SACRAMENTO – Locals have mixed reactions to the president's proposed plan to end the government shutdown.
Some say it's a show of compromise and meeting in the middle.
But those directly affected by the Deferred Action for Childhood Arrivals program say the deal only adds more fear and doubt about what their future holds.
“We’re all in limbo right now. It’s very worrisome,” said DACA recipient, Fatima Diaz.
Diaz, 22, says right now there’s a lot of uncertainty for herself and other “Dreamers.”
This, after the president proposed an immigration compromise to bring an end to the longest government shutdown in U.S. history
Part of that compromise, three years of legal relief to DACA recipients like Diaz.
But she says this is just a band-aid solution to an on-going problem and the proposed deal doesn’t go far enough.
“I think they should keep pushing for a permanent solution. This is just a temporary solution, so I think it would be wasting a lot of time and energy,” Diaz said.
Though some Californians say the president’s plan is a step in the right direction, a deal that gives both sides of the political aisle is something they want.
“We have to do something to solve the immigration issue. It’s something we’re very familiar with here in California,” said Republican Strategist, Tim Rosales. “Governing is about compromise, and I think this is a clear compromise that, regardless of where you sit on the partisan spectrum, you have to see it as such. The question really is how democrats are going to react to this offer.”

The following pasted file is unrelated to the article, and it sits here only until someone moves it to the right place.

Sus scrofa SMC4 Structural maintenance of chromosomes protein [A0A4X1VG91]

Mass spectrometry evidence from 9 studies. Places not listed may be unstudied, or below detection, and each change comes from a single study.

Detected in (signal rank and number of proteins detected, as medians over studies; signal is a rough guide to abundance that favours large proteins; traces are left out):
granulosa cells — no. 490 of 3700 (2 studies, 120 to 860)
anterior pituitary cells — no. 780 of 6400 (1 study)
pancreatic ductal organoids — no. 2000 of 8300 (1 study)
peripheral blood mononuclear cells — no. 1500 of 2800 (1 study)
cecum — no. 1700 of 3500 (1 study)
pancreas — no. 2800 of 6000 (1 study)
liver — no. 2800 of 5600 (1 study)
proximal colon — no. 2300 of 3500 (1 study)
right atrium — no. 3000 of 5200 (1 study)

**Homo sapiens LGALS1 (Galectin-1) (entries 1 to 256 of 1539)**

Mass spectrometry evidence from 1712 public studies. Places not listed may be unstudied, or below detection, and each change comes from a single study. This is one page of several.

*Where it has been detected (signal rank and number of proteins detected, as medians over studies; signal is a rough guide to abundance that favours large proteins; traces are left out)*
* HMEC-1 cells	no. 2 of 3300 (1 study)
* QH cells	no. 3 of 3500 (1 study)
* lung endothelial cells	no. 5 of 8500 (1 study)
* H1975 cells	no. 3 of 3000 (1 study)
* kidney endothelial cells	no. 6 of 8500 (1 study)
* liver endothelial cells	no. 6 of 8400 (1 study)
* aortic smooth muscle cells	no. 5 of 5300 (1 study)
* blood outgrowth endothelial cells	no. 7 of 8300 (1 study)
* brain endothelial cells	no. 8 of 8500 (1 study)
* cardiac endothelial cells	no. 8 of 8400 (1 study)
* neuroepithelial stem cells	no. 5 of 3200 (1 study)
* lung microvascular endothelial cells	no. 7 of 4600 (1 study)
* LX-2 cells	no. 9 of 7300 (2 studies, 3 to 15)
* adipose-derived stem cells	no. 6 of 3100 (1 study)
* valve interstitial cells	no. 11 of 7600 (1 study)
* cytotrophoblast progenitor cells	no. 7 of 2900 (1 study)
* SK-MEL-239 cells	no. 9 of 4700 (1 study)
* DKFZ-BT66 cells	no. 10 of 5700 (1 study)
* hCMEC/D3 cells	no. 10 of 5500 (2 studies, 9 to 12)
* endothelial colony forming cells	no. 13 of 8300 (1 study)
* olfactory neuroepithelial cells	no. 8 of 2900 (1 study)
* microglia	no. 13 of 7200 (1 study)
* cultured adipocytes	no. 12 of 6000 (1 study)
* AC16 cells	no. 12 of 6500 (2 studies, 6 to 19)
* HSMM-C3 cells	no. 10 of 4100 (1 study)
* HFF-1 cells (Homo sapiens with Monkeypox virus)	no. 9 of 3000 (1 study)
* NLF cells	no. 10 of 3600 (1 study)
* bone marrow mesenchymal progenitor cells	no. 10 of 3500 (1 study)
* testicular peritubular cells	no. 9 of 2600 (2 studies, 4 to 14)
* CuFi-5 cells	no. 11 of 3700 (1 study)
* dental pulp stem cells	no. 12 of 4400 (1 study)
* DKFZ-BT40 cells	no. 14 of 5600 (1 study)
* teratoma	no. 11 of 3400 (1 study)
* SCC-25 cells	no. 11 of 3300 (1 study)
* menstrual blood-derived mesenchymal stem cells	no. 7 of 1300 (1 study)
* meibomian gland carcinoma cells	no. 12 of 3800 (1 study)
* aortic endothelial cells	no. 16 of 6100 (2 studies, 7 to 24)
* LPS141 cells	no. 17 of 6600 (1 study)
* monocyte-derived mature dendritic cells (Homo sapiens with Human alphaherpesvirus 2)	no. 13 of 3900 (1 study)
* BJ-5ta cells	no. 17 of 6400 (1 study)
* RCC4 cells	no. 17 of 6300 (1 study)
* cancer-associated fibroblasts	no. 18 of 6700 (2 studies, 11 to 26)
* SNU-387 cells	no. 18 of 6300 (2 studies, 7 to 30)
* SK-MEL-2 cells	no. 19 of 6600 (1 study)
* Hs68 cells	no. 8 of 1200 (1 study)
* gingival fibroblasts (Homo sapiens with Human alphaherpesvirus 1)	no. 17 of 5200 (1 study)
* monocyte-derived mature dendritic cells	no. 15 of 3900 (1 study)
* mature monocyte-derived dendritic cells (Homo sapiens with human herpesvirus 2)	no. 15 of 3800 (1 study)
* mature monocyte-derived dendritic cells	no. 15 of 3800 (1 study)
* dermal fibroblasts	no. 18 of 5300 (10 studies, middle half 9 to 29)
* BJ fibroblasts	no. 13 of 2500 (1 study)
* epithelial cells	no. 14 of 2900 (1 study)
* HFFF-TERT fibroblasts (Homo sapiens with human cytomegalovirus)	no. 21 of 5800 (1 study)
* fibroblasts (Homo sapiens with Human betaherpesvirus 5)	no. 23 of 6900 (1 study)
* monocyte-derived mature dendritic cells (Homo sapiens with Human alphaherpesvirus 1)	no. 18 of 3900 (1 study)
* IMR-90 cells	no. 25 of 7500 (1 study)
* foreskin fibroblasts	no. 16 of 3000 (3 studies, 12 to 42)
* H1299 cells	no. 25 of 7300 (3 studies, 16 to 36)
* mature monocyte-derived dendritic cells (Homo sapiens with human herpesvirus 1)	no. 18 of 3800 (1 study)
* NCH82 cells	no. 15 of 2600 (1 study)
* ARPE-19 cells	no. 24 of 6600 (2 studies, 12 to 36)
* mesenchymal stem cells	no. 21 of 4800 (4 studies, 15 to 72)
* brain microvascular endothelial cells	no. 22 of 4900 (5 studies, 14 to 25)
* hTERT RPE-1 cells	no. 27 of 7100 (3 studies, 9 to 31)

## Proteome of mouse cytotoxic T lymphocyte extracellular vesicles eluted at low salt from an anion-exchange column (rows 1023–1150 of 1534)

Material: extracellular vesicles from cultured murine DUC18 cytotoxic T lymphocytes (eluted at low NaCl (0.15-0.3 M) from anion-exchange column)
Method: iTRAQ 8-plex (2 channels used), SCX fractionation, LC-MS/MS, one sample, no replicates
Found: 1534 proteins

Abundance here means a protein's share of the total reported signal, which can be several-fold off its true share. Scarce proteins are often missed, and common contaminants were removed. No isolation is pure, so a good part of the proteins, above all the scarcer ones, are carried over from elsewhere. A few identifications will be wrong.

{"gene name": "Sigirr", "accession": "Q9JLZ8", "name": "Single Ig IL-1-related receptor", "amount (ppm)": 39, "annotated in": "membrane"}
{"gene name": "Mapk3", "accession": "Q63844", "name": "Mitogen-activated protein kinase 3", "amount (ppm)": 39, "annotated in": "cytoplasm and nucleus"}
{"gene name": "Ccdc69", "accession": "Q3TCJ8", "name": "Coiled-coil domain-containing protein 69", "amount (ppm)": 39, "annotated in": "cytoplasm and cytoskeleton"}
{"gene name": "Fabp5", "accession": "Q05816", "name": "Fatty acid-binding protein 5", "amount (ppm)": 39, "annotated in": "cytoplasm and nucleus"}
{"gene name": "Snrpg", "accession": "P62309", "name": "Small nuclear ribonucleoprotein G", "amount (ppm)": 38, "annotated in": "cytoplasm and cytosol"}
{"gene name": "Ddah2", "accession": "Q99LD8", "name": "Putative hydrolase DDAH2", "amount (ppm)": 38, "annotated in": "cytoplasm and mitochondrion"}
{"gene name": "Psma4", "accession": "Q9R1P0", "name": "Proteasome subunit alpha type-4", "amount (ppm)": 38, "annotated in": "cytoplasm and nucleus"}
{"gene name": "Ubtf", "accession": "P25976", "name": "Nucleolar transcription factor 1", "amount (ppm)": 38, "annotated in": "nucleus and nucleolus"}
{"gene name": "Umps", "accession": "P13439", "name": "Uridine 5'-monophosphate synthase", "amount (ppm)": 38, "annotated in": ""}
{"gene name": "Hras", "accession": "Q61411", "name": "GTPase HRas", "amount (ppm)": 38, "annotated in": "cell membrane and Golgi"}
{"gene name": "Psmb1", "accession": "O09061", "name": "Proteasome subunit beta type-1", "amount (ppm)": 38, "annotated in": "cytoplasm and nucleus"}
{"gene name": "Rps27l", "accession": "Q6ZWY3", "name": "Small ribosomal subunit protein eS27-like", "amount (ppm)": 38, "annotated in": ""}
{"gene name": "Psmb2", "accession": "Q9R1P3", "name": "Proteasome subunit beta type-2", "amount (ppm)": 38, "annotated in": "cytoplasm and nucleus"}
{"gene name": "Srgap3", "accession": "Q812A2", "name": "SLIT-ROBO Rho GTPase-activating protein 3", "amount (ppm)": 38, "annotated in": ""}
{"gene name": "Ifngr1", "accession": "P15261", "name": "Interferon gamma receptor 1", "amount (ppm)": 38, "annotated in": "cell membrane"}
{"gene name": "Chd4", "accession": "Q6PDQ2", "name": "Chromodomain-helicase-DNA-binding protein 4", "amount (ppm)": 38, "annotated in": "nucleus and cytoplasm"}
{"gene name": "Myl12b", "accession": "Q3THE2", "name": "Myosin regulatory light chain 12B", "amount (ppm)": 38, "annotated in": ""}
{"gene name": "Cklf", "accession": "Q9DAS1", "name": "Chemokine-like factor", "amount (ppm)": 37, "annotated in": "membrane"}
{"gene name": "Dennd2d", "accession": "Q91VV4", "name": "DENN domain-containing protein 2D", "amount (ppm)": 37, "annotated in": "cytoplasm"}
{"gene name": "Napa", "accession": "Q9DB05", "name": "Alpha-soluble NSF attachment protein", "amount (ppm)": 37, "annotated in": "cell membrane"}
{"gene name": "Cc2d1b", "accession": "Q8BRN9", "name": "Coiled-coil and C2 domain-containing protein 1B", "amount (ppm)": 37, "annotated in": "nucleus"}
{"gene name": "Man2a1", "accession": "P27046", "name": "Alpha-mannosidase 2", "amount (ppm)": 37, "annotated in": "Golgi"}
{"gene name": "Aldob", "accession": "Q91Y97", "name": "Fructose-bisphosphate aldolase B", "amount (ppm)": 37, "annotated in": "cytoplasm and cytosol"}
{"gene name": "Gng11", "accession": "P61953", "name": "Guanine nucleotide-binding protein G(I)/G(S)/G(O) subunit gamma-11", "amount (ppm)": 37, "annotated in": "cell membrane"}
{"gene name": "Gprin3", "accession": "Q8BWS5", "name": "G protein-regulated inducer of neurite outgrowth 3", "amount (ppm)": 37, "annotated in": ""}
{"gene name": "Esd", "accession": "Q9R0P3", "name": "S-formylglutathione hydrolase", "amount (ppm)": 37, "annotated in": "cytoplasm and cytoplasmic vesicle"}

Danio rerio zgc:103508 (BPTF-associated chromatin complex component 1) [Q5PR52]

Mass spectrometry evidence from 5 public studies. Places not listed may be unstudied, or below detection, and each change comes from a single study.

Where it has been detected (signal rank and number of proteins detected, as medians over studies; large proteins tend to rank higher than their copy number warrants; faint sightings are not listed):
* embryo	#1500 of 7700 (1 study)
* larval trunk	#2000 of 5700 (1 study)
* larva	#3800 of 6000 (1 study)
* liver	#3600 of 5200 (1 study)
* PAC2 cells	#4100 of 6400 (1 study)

But for those directly affected by the DACA program, what they really want are long-term protections and security so that they can go to work each day and keep contributing to the country they call home.
"I think DACA is a great investment in our future. Most of us are out here working very hard. We just want to do what’s best for this country because it’s all we know,” Diaz expressed.
California is home to over 200,000 DACA recipients, more than a quarter of the national number.